18. GeoMesa Native API

The GeoMesa Native API (geomesa-native-api in the source distribution) is for developers who prefer not to use GeoTools interfaces and just want to geo index their data. It exposes a simple interface for persisting and querying GeoMesa as well as a simple integration point with Geoserver in cases where OGC access is still desired.

18.1. Usage

To interact with the GeoMesa Native API, instantiate an instance of a GeoMesaIndex<T> with your payload type T.

GeoMesaIndex<DomainObject> index =
                AccumuloGeoMesaIndex.build(
                    "hello",
                    "zoo1:2181",
                    "mycloud",
                    "myuser", "mypass",
                    true,
                    new DomainObjectValueSerializer(),
                    new DefaultSimpleFeatureView<DomainObject>("foo"));

In the code snippet above, we are instantiating an AccumuloGeoMesaIndex with a type parameter of DomainObject, the payload object type that is specific to each usage of the native API. We have provided a DomainObjectValueSerializer an implementation of ValueSerializer which tells the native API how to convert the domain object into a byte array payload. We have also provided a DefaultSimpleFeatureView which maintains integration with the Geotools infrastructure. The DefaultSimpleFeatureView will create a SimpleFeatureType that contains the geometry, date, and identifier of the DomainObject and enable querying based on these attributes. If you want to enable querying on more attributes from your domain object, you should create a class that extends SimpleFeatureView and converts the domain object into a rich SimpleFeature. You can then leverage GeoMesa’s secondary indexing optimizations on first class attributes.

Persisting data to a GeoMesaIndex requires utilizing the various insert methods. The following code snippet demonstrates how you can put domain objects into the index.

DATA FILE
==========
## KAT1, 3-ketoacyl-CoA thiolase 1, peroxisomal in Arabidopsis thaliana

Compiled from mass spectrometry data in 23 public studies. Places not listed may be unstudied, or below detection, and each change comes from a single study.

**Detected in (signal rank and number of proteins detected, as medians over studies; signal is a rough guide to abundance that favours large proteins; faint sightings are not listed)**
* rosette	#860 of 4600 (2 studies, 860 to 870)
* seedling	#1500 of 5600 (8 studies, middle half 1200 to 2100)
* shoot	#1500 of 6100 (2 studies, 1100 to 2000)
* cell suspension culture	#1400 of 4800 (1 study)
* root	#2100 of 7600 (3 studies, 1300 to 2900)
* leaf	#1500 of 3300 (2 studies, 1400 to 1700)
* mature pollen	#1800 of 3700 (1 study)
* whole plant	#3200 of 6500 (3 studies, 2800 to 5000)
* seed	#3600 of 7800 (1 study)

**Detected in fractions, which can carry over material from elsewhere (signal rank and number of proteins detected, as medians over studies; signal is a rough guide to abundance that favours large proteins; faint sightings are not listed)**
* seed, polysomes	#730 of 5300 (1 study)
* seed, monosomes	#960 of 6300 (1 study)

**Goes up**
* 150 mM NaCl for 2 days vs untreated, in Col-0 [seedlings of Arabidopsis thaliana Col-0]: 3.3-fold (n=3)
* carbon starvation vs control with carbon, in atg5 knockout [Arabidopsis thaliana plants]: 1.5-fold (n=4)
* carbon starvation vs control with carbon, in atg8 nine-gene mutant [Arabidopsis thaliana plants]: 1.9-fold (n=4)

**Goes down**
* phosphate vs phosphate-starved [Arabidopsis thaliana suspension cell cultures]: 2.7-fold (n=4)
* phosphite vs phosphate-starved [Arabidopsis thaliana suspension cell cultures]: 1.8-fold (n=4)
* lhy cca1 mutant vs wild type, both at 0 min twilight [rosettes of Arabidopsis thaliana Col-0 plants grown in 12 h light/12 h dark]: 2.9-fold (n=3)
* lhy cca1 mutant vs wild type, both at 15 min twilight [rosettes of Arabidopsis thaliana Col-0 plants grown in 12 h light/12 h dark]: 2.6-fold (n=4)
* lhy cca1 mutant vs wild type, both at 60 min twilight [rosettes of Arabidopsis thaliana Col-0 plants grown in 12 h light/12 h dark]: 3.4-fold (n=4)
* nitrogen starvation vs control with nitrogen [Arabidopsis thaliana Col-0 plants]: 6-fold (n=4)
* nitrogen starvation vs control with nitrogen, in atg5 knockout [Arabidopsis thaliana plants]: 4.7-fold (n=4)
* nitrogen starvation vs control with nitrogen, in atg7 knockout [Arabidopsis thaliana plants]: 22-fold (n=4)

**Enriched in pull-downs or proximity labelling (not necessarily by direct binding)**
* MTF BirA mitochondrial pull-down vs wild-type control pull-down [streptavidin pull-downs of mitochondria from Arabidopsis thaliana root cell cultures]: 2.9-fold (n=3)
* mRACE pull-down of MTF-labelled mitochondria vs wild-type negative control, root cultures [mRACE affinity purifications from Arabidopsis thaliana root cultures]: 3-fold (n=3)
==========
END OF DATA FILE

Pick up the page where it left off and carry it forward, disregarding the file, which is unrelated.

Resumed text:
final GeometryFactory gf = JTSFactoryFinder.getGeometryFactory();
DomainObject one = new DomainObject();
DomainObject two = new DomainObject();
index.insert(
    one,
    gf.createPoint(new Coordinate(-78.0, 38.0)),
    date("2016-01-01T12:15:00.000Z"));
index.insert(
    two,
    gf.createPoint(new Coordinate(-78.0, 40.0)),
    date("2016-02-01T12:15:00.000Z"));

The code above will compute an identifier for each of the domain objects. If you want to control the identifiers, use the insert methods with id in the signature. If you do not intend to query GeoMesa using the specific identifiers of your domain object, prefer the method that generates an identifier for you. The reason is that the identifier chosen by GeoMesa optimizes the locality properties of the identifier and thus the caching within the underlying database.

To query data stored using the GeoMesa Native API, build up a GeoMesaQuery and pass it to the GeoMesaIndex.
For example, the following code snippet queries GeoMesa on space and time.
GeoMesaQuery q =
    GeoMesaQuery.GeoMesaQueryBuilder.builder()
        .within(-79.0, 37.0, -77.0, 39.0)
        .during(date("2016-01-01T00:00:00.000Z"), date("2016-03-01T00:00:00.000Z"))
        .build();
Iterable<DomainObject> results = index.query(q);

If you have used a custom SimpleFeatureView, you can query on the attributes you’ve lifted into the SimpleFeatureType. For instance, if you have lifted an attribute called age into the SimpleFeatureType, you can query on it as follows and GeoMesa will push the age predicate down for processing in the database.

FilterFactory ff = CommonFactoryFinder.getFilterFactory2();
GeoMesaQuery q =
    GeoMesaQuery.GeoMesaQueryBuilder.builder()
        .within(-79.0, 37.0, -77.0, 39.0)
        .during(date("2016-01-01T00:00:00.000Z"), date("2016-03-01T00:00:00.000Z"))
        .filter(ff.greaterThan(ff.property("age"), 30)
        .build();
Iterable<DomainObject> results = index.query(q);